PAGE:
Chromosomal translocations involving the immunoglobulin heavy chain (IGH) locus at chromosome 14q32 represent a common mechanism of oncogene activation in lymphoid malignancies. In multiple myeloma (MM], the most consistent chromosomal abnormality is the 14q+ marker, which originates in one third of cases through a t(11;14)(q13;q32) chromosomal translocation; in the remaining cases, the identity of the partner chromosomes has not been well established. We used a Southern blot approach based on the linkage analysis of the joining (J) and the constant (C) μ, α, and γ regions to detect cases bearing IGH switch-mediated chromosomal translocations. We evaluated DNA of 88 non-karyotyped patients with MM (78 cases) or plasma cell leukemia (PCL) (10 cases) and found the presence of 'illegitimate' rearranged IGH fragments (no comigration between the J and C regions) in 21 cases. To confirm this analysis, we cloned the illegitimate rearranged fragments from three samples, and the molecular and fluorescent in situ hybridization (FISH) analyses indicated the presence of chromosomal translocations juxtaposing a switch IGH region to sequences from chromosomes 11q13 (one PCL case) or 4p16.3 (two MM cases). Interestingly, the breakpoints on 4p16.3 occurred about 14 kb apart in a genomic region located approximately 50 kb centromeric to the fibroblast growth-factor receptor 3 (FGFR3) gene. Moreover, Southern blot analysis using 4p16.3 genomic probes detected a rearrangement in an additional MM tumor. FISH analysis of the MM-derived KMS-11 cell line, reported to be associated with a t(4;14)(p16.3;q32), showed that the FGFR3 gene was translocated on 14q32. High levels of FGFR3 mRNA expression were observed in the cloned MM tumors and KMS-11 cell line, but not in the cases that were apparently negative for this lesion. Furthermore, a point mutation at codon 373 in the transmembrane domain of the FGFR3 gene resulting in an amino acid substitution (Tyr → Cys) was detected in the KMS-11 cell line. These findings indicate that the t(4;14)(p16.3;q32) represents a novel, recurrent chromosomal translocation in MM, and suggest that the FGFR3 gene may be the target of this abnormality and thus contribute to tumorigenesis in MM.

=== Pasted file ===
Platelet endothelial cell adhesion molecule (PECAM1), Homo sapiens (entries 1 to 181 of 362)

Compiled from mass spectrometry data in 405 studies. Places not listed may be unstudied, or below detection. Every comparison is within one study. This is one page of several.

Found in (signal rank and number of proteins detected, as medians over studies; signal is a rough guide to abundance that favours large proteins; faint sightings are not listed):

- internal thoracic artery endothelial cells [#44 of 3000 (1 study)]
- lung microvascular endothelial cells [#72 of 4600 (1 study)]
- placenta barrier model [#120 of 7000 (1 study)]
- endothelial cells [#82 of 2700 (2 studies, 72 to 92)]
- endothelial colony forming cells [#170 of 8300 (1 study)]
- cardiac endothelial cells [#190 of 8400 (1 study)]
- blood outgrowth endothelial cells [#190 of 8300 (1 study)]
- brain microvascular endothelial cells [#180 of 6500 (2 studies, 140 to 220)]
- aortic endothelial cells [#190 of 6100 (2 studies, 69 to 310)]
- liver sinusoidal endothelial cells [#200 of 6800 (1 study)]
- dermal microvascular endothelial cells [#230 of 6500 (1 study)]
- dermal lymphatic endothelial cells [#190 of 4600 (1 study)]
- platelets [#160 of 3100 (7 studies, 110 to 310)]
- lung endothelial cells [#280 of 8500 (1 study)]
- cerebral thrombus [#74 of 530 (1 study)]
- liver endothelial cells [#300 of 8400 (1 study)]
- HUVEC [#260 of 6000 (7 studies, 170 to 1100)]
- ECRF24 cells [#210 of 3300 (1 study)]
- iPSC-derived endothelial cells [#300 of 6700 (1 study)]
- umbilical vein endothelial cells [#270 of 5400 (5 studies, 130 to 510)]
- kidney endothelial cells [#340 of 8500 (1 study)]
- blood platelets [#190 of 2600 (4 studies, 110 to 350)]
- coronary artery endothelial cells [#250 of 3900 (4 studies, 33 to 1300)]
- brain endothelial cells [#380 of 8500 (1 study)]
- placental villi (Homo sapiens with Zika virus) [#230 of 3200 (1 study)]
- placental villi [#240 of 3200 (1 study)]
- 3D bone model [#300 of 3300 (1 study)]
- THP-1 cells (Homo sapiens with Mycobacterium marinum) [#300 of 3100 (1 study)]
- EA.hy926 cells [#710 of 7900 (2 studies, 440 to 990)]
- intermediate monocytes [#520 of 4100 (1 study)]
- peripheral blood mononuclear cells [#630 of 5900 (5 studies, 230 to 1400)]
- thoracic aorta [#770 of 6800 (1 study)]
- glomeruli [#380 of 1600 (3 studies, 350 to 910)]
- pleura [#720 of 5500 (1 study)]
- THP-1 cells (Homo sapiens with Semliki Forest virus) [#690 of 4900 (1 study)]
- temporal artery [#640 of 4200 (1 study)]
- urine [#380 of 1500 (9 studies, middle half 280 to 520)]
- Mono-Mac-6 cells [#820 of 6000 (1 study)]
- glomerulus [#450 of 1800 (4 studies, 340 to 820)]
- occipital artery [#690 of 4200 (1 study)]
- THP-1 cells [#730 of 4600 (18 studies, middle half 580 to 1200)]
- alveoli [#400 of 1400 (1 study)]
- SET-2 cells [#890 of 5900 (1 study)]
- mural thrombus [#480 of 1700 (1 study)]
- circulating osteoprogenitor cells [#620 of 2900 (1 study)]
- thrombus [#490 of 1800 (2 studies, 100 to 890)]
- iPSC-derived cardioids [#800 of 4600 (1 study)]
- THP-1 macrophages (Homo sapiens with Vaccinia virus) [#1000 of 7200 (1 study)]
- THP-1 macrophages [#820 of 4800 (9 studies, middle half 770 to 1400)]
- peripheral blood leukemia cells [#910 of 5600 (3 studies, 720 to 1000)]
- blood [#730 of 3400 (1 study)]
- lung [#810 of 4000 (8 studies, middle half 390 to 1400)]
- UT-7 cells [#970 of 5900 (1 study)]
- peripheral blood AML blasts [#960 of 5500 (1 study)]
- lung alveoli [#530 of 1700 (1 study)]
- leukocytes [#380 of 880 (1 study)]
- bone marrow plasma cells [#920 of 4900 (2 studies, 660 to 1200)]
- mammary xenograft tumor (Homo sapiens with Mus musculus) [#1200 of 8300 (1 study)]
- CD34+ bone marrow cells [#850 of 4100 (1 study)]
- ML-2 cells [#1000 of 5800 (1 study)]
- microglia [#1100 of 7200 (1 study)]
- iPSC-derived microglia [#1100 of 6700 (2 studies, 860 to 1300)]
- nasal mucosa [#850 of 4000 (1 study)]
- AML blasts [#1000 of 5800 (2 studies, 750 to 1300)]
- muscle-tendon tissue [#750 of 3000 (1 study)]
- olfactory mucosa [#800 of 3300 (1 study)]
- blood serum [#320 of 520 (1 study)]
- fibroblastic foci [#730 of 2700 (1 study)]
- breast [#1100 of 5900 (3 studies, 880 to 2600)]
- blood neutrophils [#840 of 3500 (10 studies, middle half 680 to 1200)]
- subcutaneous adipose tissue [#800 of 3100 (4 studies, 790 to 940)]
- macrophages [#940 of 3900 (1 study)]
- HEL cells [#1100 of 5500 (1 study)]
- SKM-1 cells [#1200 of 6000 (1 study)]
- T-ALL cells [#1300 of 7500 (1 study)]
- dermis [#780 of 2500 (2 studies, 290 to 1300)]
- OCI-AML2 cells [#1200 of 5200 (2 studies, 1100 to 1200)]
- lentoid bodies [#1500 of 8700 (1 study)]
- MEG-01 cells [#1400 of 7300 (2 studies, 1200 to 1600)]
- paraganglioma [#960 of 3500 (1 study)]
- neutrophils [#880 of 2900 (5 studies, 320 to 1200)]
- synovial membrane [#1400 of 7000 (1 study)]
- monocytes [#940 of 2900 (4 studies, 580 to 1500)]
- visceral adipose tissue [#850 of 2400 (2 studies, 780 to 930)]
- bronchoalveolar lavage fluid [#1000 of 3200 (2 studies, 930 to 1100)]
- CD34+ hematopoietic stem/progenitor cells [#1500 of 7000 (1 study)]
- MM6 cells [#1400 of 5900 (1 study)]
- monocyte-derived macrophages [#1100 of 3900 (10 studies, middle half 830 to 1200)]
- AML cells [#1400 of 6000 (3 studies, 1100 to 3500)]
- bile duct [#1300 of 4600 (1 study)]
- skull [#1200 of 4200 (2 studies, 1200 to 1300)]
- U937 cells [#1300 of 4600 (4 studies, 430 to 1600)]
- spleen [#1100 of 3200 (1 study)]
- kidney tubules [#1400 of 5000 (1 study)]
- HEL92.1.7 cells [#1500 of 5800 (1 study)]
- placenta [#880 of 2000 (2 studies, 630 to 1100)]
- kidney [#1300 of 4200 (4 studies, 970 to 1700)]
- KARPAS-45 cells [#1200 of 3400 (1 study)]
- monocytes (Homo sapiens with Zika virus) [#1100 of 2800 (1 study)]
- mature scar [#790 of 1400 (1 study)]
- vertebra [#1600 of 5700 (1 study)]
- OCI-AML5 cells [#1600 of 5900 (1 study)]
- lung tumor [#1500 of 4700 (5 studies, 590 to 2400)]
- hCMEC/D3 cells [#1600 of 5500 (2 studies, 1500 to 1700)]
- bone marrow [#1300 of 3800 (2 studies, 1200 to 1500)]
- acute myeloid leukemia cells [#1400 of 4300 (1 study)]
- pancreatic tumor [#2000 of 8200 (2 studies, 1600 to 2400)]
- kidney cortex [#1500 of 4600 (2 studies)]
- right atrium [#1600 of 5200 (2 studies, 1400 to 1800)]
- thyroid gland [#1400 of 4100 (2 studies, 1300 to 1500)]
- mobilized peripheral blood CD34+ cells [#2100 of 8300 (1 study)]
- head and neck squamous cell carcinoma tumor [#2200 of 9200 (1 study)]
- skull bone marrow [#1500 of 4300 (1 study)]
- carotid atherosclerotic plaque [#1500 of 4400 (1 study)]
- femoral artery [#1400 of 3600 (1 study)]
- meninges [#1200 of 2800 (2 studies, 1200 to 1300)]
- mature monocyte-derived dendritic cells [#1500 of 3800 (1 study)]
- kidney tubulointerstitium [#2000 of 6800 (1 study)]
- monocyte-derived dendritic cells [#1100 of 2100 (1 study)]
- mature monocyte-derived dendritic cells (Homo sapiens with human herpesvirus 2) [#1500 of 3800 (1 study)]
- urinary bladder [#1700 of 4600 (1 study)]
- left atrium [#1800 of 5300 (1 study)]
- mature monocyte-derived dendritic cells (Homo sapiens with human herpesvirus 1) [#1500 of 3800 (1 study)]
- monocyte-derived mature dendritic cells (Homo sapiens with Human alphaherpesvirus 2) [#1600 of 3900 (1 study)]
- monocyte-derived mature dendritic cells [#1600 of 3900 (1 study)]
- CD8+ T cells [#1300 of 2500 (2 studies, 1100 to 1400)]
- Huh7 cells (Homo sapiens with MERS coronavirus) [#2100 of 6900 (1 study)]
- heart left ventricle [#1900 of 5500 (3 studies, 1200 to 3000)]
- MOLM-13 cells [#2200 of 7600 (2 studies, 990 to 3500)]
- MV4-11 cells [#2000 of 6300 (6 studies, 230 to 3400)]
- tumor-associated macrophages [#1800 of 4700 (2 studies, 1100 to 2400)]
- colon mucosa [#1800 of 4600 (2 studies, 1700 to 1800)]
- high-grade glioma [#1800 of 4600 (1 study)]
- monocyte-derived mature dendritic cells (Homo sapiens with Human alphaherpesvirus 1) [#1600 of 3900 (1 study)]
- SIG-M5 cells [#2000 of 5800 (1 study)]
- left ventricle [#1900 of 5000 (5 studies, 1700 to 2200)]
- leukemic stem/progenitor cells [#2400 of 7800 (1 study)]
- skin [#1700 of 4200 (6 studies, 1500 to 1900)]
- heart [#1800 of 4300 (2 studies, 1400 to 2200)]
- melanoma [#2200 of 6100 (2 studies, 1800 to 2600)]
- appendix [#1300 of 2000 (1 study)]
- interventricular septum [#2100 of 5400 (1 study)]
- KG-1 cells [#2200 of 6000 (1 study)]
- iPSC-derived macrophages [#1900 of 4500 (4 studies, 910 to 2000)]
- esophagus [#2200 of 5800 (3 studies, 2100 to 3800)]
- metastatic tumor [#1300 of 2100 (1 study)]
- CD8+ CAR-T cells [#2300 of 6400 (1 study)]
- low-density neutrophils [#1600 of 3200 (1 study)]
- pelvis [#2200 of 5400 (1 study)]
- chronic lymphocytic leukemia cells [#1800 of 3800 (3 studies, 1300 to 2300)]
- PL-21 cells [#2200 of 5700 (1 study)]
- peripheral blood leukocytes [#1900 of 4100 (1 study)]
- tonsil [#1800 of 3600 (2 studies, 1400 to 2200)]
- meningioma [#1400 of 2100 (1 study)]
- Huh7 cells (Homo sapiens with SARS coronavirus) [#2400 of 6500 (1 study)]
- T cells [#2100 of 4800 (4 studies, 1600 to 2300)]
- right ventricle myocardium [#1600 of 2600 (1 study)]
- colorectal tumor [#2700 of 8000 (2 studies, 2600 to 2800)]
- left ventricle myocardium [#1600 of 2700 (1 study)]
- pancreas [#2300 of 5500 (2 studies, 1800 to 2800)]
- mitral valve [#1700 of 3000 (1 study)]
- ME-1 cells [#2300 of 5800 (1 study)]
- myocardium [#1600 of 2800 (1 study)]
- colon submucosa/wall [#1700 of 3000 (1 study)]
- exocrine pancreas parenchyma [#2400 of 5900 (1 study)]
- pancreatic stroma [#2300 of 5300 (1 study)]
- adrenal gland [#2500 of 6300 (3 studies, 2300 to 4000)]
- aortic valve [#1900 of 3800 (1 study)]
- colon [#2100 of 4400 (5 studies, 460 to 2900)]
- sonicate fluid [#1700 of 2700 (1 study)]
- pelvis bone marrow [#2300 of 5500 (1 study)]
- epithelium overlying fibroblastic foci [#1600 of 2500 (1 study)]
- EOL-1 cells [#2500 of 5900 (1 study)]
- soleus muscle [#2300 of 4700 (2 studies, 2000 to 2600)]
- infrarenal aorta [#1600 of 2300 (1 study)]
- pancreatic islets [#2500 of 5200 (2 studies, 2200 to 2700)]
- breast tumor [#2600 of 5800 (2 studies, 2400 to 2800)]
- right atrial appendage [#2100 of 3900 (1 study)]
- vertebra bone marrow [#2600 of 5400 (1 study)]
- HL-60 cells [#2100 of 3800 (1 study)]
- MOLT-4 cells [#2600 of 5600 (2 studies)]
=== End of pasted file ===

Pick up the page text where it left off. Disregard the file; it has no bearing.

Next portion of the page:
|Number of pages||9|
|Publication status||Published - Nov 15 1997|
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